“I intend to lead this process,” Griffin said. “I asked for (ownership’s) trust and faith in that, and I think they’ve shown it. Dan and his ownership group are involved and incredibly available.
“This will be a collaborative effort,” he added. “I will not make any decision alone. But I will absolutely be leading this process, and I’m really excited about building a relationship with that coach.”
Griffin, who spent 17 seasons with the Phoenix Suns before joining the Cavs in 2010, favors an up-tempo game, but knows successful teams need to be balanced.
“I’ve had a primarily offensive-based focus with the people I was raised by,” the 44-year-old said. “I think it’s fair to say the Cavaliers have had a defensive focus. What excited me most about coming here is that I believe you find the truth in the middle.
“No franchise that’s incredibly well run is all one thing. We need to find a way to speak to the best of all parts of the offensive background I know, the defensive background that’s dyed in the wool of this franchise. Ownership believes in defense, I believe in offense, and there’s a truth in the middle. We’re going to find it.”
As he did at a press conference a week after the season ended, Griffin reiterated his belief the Cavs have talent and assets — the franchise can get $26 million under the salary cap fairly easily — but said the team’s pieces aren’t necessarily a good fit at the moment.
He referred to Irving and Dion Waiters as “ball-dominant, drive-and-kick creators” and said the Cavs need to open the floor for them and surround them with better shooters.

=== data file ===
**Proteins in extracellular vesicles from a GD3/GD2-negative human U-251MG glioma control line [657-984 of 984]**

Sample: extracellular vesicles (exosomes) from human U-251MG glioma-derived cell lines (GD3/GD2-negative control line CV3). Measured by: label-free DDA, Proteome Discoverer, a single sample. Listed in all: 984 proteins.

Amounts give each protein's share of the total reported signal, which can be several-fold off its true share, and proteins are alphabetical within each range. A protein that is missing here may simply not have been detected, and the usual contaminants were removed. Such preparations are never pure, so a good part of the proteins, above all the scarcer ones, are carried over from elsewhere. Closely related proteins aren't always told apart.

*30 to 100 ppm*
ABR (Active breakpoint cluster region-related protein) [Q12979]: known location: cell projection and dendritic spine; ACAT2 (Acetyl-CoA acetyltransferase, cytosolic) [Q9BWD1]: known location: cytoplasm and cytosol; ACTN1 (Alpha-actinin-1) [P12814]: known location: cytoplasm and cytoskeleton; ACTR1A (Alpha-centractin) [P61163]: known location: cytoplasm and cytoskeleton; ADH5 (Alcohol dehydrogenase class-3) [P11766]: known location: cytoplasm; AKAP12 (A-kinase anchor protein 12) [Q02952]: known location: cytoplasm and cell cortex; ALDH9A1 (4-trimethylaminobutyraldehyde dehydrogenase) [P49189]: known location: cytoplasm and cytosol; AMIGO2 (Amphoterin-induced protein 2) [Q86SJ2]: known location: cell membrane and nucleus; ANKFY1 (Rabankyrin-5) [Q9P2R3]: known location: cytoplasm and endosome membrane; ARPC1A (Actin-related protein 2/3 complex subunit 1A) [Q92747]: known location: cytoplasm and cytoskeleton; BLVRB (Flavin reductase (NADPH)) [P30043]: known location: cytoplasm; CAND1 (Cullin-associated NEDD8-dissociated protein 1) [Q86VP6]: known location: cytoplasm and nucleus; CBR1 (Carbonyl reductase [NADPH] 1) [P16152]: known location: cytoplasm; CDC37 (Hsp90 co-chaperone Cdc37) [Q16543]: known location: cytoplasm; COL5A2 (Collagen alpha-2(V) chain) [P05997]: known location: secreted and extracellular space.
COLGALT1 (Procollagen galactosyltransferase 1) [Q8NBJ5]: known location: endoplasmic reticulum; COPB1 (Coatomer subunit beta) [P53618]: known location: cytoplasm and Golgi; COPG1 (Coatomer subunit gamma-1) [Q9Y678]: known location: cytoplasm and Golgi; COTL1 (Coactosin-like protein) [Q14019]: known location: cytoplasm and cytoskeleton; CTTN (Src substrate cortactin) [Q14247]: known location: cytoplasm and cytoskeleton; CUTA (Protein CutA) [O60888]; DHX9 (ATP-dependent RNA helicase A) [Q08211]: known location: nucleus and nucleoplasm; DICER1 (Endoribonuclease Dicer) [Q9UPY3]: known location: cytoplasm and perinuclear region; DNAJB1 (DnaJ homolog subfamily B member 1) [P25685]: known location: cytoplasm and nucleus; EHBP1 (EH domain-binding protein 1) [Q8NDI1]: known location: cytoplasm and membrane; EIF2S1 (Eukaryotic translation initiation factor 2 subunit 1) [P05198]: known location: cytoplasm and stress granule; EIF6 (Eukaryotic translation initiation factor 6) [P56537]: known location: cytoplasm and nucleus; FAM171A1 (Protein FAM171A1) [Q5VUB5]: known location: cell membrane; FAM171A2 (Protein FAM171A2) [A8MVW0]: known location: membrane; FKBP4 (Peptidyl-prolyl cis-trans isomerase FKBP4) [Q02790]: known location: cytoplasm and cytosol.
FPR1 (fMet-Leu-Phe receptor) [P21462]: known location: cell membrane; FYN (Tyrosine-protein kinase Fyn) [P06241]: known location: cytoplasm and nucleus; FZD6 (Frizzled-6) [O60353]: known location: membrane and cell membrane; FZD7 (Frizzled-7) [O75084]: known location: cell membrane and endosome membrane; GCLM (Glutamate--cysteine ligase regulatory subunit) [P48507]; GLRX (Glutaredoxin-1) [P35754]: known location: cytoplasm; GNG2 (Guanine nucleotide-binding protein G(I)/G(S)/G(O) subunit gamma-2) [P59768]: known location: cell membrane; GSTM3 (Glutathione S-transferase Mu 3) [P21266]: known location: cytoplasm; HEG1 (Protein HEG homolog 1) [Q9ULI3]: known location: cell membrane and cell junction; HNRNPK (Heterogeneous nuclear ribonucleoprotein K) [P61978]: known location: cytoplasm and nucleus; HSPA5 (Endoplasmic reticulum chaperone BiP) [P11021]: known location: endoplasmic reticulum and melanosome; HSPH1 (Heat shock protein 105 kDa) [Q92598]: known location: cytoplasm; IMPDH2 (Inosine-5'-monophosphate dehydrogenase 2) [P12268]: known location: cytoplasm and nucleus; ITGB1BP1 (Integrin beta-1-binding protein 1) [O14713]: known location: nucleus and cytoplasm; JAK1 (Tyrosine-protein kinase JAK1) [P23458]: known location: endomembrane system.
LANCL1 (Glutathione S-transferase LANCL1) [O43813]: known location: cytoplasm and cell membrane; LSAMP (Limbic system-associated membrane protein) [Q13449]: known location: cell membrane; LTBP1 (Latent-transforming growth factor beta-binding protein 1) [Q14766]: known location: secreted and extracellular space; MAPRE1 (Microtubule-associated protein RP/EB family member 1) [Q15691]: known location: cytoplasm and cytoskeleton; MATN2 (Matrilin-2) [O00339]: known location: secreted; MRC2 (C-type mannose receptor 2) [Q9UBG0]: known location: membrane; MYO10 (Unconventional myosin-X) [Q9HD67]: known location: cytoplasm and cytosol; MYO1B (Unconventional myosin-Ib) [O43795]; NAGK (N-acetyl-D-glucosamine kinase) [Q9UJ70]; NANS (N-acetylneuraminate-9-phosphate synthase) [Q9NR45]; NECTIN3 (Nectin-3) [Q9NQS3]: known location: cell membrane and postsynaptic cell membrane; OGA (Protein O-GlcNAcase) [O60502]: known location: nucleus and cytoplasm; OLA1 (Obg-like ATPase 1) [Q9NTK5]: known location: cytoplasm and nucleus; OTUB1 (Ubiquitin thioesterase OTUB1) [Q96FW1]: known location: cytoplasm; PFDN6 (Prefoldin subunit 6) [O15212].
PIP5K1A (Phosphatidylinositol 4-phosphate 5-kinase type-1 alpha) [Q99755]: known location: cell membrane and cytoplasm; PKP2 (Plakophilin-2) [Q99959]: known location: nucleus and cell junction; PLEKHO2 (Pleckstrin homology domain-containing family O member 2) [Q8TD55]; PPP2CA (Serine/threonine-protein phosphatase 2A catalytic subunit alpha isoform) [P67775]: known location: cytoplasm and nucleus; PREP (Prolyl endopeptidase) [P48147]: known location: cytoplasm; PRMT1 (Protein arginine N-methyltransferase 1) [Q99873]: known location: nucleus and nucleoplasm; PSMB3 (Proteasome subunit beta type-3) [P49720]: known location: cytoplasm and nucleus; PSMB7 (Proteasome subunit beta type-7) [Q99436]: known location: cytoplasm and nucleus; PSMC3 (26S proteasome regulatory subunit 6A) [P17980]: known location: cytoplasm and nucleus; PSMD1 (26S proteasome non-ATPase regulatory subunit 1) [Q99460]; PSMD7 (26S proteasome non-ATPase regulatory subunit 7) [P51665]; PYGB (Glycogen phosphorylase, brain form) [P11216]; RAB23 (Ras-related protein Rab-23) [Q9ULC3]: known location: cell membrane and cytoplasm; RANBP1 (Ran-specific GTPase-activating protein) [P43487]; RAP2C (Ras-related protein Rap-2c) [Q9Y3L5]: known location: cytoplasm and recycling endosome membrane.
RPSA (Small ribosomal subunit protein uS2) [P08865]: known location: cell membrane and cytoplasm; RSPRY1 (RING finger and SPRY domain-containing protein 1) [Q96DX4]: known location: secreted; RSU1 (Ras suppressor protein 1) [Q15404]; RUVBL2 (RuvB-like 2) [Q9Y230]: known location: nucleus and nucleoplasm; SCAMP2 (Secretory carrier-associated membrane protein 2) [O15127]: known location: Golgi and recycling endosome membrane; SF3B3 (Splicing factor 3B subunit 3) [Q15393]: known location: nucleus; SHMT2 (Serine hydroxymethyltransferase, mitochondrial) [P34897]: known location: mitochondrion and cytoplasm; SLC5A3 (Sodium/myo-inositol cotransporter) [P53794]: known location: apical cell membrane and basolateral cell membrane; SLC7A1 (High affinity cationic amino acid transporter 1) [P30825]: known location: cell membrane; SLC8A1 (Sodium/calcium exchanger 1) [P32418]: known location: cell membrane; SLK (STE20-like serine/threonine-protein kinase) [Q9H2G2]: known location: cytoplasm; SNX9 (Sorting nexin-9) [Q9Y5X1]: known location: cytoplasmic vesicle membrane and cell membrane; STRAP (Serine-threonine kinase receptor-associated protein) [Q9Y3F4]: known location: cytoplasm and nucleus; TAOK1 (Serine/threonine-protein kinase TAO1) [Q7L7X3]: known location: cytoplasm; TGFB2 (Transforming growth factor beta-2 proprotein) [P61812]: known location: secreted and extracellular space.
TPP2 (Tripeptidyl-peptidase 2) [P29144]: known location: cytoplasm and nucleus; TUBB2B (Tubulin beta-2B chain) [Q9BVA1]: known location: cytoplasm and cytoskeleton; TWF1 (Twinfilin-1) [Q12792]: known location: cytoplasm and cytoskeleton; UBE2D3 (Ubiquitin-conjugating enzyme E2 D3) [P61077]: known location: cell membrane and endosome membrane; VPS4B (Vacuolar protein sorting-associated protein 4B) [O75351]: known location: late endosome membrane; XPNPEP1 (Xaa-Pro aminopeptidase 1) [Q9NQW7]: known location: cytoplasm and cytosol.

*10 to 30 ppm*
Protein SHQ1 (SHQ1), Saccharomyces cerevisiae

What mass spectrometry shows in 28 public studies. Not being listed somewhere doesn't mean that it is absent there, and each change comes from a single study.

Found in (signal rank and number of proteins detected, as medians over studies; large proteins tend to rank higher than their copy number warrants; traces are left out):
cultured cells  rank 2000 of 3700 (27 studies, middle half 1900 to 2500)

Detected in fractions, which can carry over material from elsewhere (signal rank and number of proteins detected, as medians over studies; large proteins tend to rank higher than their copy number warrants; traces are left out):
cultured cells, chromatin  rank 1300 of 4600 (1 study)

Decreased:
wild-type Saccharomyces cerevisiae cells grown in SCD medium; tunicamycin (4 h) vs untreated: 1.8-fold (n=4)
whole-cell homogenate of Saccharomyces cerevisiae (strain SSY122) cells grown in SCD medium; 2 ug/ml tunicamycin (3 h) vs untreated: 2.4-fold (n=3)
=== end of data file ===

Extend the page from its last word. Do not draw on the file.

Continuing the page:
“There certainly are some pieces that don’t fit on this roster and there are some things we need to add to our roster,” he said. “This is not a complete product. This won’t be a complete product until we’re winning all the time. It never is. You’re always going to be tweaking.
“But I believe because of the cap space we have, the (draft) pick situation we find ourselves in and the young talent we have, we’re going to be very attractive as a partner when we do look for targeted pieces.”
In addition to improved shooting and players who fit together better, Griffin mentioned getting bigger, smarter and tougher when listing five things the Cavs need to do.
“This is a golden opportunity,” he said. “If this had been a perfect situation, I wouldn’t be sitting in front of you right now. This is an opportunity for all of us to get better, to turn over every stone, to pursue everything we possibly can in the hunt for success.
“We’re going to do that, and I’ve been placed in a position now where I’m going to lead that charge. I can’t be more excited. But no, that’s not pressure-packed. That’s what we all do this for. That’s why we all take these jobs, because we’re competitors. We seek these challenges. We’re energized by it.”
Griffin will represent the Cavs onstage at the NBA Draft Lottery on Tuesday. Nick Gilbert, Dan Gilbert’s son, was onstage the previous three seasons. The Cavs got the No. 1 pick (Irving, Anthony Bennett) twice.
• Jeff Cohen, a minority owner, will represent the team backstage where the picks are actually drawn. Dan and Nick Gilbert will not attend the event.